Don't blame others when you receive a setback... instead of sulking or quitting in a huff, [reason] things out. Ask yourself, "What could I do to make myself deserving of the next opportunity?" Don't berate yourself. Plan to win next time.

Spread good news. Broadcasting good news activates you, makes you feel better. Broadcasting good news makes other people feel better too.

Make people feel important

Practice appreciation by letting others know how you depend on them. An earnest "Jim, I don't know what we'd do without you" type of remark.."

Practice appreciation with honest personalised compliments.. compliment people on .. big accomplishments .. [and] little things: their appearance, the way they do their routine work, their ideas, their loyal efforts.. [write] personal notes, make a special phone call or special trip to see them. 

Call people by name.. it gives everyone a boost to be addressed by name. 

Don't hog glory, invest it instead.. pass praise down on to your subordinates, where it will encourage still greater performance. When you share praise, your subordinates know you sincerely appreciate their value. 

Grow the "service first" attitude, and watch money take care of itself. Make it a rule in everything you do: give people more than they expect to get.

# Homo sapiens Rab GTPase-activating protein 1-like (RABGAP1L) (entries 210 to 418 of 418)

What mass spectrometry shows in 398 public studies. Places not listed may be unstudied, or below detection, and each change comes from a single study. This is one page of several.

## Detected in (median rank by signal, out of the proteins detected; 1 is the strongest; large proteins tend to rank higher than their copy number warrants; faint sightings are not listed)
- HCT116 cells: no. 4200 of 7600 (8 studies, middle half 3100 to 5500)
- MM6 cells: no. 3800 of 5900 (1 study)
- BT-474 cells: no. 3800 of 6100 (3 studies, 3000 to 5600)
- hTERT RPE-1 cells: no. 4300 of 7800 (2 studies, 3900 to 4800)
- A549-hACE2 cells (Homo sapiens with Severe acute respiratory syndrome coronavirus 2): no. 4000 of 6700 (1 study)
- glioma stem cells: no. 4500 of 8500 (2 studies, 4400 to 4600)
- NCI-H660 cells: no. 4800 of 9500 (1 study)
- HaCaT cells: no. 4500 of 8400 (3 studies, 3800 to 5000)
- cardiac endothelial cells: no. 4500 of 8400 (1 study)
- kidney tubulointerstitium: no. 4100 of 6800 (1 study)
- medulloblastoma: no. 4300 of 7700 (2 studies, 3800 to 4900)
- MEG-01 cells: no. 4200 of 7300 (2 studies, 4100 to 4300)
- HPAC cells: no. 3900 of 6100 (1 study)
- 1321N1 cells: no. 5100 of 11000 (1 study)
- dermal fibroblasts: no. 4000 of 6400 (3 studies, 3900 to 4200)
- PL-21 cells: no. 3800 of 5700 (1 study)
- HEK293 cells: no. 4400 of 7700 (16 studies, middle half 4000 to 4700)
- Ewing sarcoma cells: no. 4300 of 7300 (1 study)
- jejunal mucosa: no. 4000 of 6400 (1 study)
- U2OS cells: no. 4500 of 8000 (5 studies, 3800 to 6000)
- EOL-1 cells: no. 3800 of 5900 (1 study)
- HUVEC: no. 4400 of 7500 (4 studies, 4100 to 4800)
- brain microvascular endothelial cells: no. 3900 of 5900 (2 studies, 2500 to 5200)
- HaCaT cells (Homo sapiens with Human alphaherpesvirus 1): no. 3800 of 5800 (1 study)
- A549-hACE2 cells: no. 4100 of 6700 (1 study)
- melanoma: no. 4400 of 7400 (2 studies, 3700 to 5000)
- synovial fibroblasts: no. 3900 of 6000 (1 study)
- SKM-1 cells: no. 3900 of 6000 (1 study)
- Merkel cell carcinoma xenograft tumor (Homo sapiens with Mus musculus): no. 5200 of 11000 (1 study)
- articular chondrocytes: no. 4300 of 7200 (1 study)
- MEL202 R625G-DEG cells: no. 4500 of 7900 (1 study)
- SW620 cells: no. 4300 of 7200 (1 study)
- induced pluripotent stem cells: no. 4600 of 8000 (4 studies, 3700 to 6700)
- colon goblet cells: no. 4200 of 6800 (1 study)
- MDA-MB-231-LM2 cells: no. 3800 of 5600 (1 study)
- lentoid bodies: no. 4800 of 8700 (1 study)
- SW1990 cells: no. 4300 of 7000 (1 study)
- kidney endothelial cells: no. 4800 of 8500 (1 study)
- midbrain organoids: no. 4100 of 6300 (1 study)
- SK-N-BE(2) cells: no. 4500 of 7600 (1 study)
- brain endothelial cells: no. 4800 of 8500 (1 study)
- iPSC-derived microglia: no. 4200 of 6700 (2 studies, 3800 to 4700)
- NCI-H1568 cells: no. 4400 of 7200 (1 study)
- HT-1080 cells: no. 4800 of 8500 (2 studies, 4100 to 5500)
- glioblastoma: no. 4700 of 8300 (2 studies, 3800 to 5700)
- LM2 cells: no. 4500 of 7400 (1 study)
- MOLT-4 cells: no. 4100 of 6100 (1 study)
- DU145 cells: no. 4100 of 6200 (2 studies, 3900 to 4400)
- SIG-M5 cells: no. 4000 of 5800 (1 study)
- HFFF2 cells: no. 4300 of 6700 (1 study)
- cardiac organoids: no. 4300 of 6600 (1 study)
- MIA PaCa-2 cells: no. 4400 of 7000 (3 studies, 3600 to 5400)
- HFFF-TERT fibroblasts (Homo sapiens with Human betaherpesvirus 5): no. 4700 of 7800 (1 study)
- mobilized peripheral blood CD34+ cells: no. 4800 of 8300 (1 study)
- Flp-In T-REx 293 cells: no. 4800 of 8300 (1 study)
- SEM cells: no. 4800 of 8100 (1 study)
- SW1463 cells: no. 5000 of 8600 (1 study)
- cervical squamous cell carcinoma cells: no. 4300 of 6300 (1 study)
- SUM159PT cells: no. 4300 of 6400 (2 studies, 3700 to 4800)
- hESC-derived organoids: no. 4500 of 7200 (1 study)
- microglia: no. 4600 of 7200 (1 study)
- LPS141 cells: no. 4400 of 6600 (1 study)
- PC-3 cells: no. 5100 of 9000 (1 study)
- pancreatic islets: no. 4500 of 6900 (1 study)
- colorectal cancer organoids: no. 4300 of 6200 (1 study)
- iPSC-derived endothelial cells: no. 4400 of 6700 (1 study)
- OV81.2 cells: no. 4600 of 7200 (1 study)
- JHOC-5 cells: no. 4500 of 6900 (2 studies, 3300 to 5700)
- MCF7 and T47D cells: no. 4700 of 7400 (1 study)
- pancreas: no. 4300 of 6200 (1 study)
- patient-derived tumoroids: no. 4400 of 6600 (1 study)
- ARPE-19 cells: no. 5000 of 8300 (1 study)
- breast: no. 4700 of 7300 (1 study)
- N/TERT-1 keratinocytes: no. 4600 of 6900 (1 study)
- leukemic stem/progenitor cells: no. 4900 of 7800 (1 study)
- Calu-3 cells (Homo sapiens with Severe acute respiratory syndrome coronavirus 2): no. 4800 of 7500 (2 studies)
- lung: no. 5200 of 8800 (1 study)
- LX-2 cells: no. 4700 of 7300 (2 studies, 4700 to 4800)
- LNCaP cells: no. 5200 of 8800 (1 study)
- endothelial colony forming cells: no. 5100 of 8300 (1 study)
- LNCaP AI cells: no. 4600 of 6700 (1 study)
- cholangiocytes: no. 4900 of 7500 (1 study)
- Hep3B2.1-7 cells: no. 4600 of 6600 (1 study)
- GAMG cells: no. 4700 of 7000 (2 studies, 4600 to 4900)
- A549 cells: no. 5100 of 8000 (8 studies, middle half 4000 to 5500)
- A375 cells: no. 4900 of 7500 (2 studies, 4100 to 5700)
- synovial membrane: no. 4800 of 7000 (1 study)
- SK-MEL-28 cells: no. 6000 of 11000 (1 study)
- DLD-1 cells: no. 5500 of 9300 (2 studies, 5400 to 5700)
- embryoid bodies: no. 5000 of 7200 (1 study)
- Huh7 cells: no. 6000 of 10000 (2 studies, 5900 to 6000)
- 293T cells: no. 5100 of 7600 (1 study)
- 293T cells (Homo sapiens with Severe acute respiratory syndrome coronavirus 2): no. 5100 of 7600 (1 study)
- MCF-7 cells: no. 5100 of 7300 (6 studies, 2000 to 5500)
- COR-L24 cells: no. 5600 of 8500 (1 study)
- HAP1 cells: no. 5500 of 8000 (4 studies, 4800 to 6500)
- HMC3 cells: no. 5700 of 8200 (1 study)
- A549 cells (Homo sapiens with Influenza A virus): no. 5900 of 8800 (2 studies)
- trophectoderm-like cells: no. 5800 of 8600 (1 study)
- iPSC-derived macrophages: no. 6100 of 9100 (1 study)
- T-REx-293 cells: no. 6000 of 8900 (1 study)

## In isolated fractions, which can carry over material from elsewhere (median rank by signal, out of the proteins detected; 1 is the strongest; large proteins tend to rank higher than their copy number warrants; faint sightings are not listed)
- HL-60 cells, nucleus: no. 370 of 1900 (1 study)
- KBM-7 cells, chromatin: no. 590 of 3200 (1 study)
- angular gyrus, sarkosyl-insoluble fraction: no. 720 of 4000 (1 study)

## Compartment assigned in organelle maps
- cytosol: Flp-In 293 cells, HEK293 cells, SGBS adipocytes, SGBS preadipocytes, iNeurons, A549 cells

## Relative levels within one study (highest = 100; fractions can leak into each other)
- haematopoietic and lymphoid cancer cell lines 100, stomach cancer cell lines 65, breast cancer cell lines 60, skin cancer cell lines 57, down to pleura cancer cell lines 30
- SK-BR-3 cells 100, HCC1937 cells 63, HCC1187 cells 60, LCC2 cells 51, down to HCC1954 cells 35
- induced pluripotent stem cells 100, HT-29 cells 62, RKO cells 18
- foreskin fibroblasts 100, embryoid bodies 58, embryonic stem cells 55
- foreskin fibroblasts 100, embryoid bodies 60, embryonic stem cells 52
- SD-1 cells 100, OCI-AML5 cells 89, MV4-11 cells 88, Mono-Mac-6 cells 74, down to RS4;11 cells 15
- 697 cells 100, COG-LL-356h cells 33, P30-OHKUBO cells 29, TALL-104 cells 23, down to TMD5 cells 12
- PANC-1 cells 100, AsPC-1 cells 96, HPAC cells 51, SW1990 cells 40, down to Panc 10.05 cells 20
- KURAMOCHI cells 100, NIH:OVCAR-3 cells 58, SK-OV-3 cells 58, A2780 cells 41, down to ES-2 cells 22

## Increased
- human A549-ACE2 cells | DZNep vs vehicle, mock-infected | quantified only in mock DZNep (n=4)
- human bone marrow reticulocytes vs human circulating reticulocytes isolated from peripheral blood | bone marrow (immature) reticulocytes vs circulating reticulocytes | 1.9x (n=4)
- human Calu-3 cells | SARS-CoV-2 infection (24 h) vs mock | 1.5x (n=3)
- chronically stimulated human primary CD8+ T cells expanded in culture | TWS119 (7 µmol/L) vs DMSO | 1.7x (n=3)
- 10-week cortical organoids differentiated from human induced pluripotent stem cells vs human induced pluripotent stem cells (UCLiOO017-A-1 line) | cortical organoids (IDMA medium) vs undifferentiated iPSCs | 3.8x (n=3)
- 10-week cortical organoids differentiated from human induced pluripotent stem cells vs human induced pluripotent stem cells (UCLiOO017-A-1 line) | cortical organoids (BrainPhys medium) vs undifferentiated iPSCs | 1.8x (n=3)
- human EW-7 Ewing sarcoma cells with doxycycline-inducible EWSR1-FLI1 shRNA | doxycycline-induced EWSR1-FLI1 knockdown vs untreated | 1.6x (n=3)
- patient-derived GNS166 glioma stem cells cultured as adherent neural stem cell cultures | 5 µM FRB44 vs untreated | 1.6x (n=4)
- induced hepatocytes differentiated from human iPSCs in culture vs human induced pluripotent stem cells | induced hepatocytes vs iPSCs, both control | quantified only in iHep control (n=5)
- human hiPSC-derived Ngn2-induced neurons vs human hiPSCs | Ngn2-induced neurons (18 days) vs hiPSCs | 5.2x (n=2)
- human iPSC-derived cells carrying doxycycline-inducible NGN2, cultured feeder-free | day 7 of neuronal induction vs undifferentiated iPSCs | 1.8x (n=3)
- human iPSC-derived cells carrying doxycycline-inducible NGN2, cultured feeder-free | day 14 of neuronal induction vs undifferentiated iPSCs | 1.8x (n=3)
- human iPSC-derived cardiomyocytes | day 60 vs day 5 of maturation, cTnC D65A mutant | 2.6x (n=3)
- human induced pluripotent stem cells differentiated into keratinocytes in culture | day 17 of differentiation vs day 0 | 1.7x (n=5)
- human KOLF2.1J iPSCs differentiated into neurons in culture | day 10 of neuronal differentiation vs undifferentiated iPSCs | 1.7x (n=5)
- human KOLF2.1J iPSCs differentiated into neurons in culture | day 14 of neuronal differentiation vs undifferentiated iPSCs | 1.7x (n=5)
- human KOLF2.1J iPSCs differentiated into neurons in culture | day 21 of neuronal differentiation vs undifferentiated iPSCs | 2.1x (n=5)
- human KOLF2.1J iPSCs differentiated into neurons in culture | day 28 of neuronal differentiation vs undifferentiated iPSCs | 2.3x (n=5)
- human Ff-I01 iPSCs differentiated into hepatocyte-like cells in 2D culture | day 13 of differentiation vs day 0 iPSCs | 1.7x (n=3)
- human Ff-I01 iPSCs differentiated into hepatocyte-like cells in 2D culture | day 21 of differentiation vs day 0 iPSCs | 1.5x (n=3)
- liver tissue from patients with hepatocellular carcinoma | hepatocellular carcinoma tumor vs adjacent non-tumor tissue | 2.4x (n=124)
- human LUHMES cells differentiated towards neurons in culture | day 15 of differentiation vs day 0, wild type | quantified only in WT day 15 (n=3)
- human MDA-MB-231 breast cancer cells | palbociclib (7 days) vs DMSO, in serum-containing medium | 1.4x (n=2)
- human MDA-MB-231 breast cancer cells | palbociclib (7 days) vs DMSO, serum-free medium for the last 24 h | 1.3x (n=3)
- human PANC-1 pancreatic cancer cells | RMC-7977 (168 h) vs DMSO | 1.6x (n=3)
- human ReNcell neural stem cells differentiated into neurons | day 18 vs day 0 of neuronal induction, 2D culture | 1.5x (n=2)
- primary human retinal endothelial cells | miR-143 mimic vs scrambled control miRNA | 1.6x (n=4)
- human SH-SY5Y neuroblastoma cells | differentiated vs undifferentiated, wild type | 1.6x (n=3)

When you help others feel important, you help yourself feel important too.

Family time

I've worked out a schedule that enables me to give attention to my family as well as to my work. From 7.30 to 8.30 every evening, I devote my time to my two young children. I play games with them, read them stories, draw, answer questions - anything they want me to do. After an hour with those kids of mine, they're not only satisfied, but I'm 100 fresher. At 8.30 they trot off to bed, and I settle down to work for 2 hours.

At 10.30 I quit working and spend the next hour with my wife. We talk about the kids, her day at work, our plans for the future. This hour, undisturbed by anything is a wonderful way to cap off the day.

I also reserve Sundays for my family. The whole day is theirs. I find my organised program for giving my family the attention it deserves is good not only for them, but also good for me. It gives me new energy.

Concentrate on the biggest qualities in the person [and don't worry about the little things].. do something special for your mate - and do it often.